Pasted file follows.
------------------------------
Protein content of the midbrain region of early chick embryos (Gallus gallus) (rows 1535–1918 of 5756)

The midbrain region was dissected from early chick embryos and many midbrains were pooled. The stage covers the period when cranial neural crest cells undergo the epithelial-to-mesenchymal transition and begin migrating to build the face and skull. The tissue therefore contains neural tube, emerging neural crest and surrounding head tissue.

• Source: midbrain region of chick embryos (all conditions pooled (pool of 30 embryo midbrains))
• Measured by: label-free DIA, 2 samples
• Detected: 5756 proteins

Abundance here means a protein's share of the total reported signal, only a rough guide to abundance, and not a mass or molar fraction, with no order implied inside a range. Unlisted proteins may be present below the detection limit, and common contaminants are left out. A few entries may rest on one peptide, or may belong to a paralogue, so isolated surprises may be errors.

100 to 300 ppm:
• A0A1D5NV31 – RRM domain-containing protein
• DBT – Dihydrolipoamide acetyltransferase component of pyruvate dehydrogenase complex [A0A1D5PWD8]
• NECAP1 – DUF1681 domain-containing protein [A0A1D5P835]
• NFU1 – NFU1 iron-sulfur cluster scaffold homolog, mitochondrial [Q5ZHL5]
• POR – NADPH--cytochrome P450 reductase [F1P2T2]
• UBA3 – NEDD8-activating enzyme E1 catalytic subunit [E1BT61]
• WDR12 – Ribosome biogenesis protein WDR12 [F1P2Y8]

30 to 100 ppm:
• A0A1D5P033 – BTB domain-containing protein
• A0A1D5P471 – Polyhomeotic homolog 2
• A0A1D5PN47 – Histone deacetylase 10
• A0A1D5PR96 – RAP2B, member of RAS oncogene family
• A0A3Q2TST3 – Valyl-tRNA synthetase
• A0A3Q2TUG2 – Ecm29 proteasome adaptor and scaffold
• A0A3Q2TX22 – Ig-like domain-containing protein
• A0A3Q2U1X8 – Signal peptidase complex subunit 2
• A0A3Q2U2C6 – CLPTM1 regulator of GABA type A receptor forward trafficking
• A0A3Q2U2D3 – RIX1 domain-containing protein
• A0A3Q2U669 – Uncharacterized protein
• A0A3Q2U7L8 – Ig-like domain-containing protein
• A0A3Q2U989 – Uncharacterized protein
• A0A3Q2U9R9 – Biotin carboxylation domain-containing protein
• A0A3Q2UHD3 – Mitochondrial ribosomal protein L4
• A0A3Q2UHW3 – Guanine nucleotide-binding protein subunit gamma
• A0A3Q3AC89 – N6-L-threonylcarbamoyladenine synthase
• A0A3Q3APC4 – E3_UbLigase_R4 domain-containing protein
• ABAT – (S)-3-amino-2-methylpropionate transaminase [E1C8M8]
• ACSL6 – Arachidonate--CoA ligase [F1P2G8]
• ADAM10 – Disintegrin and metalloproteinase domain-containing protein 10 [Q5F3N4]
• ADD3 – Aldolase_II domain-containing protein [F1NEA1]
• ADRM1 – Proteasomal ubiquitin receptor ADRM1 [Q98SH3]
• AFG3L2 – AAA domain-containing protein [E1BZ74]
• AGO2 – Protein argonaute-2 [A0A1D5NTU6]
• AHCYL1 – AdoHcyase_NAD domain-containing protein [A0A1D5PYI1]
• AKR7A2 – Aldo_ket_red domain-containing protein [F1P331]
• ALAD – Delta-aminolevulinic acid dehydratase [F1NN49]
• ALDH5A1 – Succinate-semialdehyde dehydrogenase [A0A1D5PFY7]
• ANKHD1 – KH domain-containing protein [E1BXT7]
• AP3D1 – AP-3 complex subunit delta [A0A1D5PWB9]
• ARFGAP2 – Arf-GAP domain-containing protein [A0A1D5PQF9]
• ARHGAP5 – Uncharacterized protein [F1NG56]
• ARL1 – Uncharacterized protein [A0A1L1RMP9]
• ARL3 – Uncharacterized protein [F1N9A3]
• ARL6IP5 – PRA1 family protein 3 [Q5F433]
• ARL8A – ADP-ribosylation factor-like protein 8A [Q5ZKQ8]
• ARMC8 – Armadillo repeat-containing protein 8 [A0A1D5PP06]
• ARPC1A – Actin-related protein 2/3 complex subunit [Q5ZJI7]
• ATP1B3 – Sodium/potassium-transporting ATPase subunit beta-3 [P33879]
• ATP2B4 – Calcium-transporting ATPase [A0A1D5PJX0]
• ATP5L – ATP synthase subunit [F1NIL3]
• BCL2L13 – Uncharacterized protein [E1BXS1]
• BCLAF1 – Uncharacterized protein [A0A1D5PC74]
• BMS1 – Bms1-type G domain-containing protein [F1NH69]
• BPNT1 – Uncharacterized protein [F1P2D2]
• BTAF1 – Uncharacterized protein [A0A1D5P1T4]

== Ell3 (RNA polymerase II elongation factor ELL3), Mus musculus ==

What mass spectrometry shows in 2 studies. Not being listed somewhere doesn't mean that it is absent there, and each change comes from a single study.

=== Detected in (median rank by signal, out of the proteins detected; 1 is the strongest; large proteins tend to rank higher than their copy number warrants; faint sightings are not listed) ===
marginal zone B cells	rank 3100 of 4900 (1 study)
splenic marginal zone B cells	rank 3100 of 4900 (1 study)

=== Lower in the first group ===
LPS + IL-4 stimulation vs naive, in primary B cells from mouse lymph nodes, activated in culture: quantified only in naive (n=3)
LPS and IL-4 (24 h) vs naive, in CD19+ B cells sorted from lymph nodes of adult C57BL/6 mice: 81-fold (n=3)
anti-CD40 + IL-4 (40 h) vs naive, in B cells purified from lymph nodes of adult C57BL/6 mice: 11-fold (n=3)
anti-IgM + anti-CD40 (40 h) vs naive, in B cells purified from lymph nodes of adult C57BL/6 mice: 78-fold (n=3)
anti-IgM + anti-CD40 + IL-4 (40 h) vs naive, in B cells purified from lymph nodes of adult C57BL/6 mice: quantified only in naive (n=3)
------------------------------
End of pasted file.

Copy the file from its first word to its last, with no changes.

Protein content of the midbrain region of early chick embryos (Gallus gallus) (rows 1535–1918 of 5756)

The midbrain region was dissected from early chick embryos and many midbrains were pooled. The stage covers the period when cranial neural crest cells undergo the epithelial-to-mesenchymal transition and begin migrating to build the face and skull. The tissue therefore contains neural tube, emerging neural crest and surrounding head tissue.

• Source: midbrain region of chick embryos (all conditions pooled (pool of 30 embryo midbrains))
• Measured by: label-free DIA, 2 samples
• Detected: 5756 proteins

Abundance here means a protein's share of the total reported signal, only a rough guide to abundance, and not a mass or molar fraction, with no order implied inside a range. Unlisted proteins may be present below the detection limit, and common contaminants are left out. A few entries may rest on one peptide, or may belong to a paralogue, so isolated surprises may be errors.

100 to 300 ppm:
• A0A1D5NV31 – RRM domain-containing protein
• DBT – Dihydrolipoamide acetyltransferase component of pyruvate dehydrogenase complex [A0A1D5PWD8]
• NECAP1 – DUF1681 domain-containing protein [A0A1D5P835]
• NFU1 – NFU1 iron-sulfur cluster scaffold homolog, mitochondrial [Q5ZHL5]
• POR – NADPH--cytochrome P450 reductase [F1P2T2]
• UBA3 – NEDD8-activating enzyme E1 catalytic subunit [E1BT61]
• WDR12 – Ribosome biogenesis protein WDR12 [F1P2Y8]

30 to 100 ppm:
• A0A1D5P033 – BTB domain-containing protein
• A0A1D5P471 – Polyhomeotic homolog 2
• A0A1D5PN47 – Histone deacetylase 10
• A0A1D5PR96 – RAP2B, member of RAS oncogene family
• A0A3Q2TST3 – Valyl-tRNA synthetase
• A0A3Q2TUG2 – Ecm29 proteasome adaptor and scaffold
• A0A3Q2TX22 – Ig-like domain-containing protein
• A0A3Q2U1X8 – Signal peptidase complex subunit 2
• A0A3Q2U2C6 – CLPTM1 regulator of GABA type A receptor forward trafficking
• A0A3Q2U2D3 – RIX1 domain-containing protein
• A0A3Q2U669 – Uncharacterized protein
• A0A3Q2U7L8 – Ig-like domain-containing protein
• A0A3Q2U989 – Uncharacterized protein
• A0A3Q2U9R9 – Biotin carboxylation domain-containing protein
• A0A3Q2UHD3 – Mitochondrial ribosomal protein L4
• A0A3Q2UHW3 – Guanine nucleotide-binding protein subunit gamma
• A0A3Q3AC89 – N6-L-threonylcarbamoyladenine synthase
• A0A3Q3APC4 – E3_UbLigase_R4 domain-containing protein
• ABAT – (S)-3-amino-2-methylpropionate transaminase [E1C8M8]
• ACSL6 – Arachidonate--CoA ligase [F1P2G8]
• ADAM10 – Disintegrin and metalloproteinase domain-containing protein 10 [Q5F3N4]
• ADD3 – Aldolase_II domain-containing protein [F1NEA1]
• ADRM1 – Proteasomal ubiquitin receptor ADRM1 [Q98SH3]
• AFG3L2 – AAA domain-containing protein [E1BZ74]
• AGO2 – Protein argonaute-2 [A0A1D5NTU6]
• AHCYL1 – AdoHcyase_NAD domain-containing protein [A0A1D5PYI1]
• AKR7A2 – Aldo_ket_red domain-containing protein [F1P331]
• ALAD – Delta-aminolevulinic acid dehydratase [F1NN49]
• ALDH5A1 – Succinate-semialdehyde dehydrogenase [A0A1D5PFY7]
• ANKHD1 – KH domain-containing protein [E1BXT7]
• AP3D1 – AP-3 complex subunit delta [A0A1D5PWB9]
• ARFGAP2 – Arf-GAP domain-containing protein [A0A1D5PQF9]
• ARHGAP5 – Uncharacterized protein [F1NG56]
• ARL1 – Uncharacterized protein [A0A1L1RMP9]
• ARL3 – Uncharacterized protein [F1N9A3]
• ARL6IP5 – PRA1 family protein 3 [Q5F433]
• ARL8A – ADP-ribosylation factor-like protein 8A [Q5ZKQ8]
• ARMC8 – Armadillo repeat-containing protein 8 [A0A1D5PP06]
• ARPC1A – Actin-related protein 2/3 complex subunit [Q5ZJI7]
• ATP1B3 – Sodium/potassium-transporting ATPase subunit beta-3 [P33879]
• ATP2B4 – Calcium-transporting ATPase [A0A1D5PJX0]
• ATP5L – ATP synthase subunit [F1NIL3]
• BCL2L13 – Uncharacterized protein [E1BXS1]
• BCLAF1 – Uncharacterized protein [A0A1D5PC74]
• BMS1 – Bms1-type G domain-containing protein [F1NH69]
• BPNT1 – Uncharacterized protein [F1P2D2]
• BTAF1 – Uncharacterized protein [A0A1D5P1T4]

== Ell3 (RNA polymerase II elongation factor ELL3), Mus musculus ==

What mass spectrometry shows in 2 studies. Not being listed somewhere doesn't mean that it is absent there, and each change comes from a single study.

=== Detected in (median rank by signal, out of the proteins detected; 1 is the strongest; large proteins tend to rank higher than their copy number warrants; faint sightings are not listed) ===
marginal zone B cells	rank 3100 of 4900 (1 study)
splenic marginal zone B cells	rank 3100 of 4900 (1 study)

=== Lower in the first group ===
LPS + IL-4 stimulation vs naive, in primary B cells from mouse lymph nodes, activated in culture: quantified only in naive (n=3)
LPS and IL-4 (24 h) vs naive, in CD19+ B cells sorted from lymph nodes of adult C57BL/6 mice: 81-fold (n=3)
anti-CD40 + IL-4 (40 h) vs naive, in B cells purified from lymph nodes of adult C57BL/6 mice: 11-fold (n=3)
anti-IgM + anti-CD40 (40 h) vs naive, in B cells purified from lymph nodes of adult C57BL/6 mice: 78-fold (n=3)
anti-IgM + anti-CD40 + IL-4 (40 h) vs naive, in B cells purified from lymph nodes of adult C57BL/6 mice: quantified only in naive (n=3)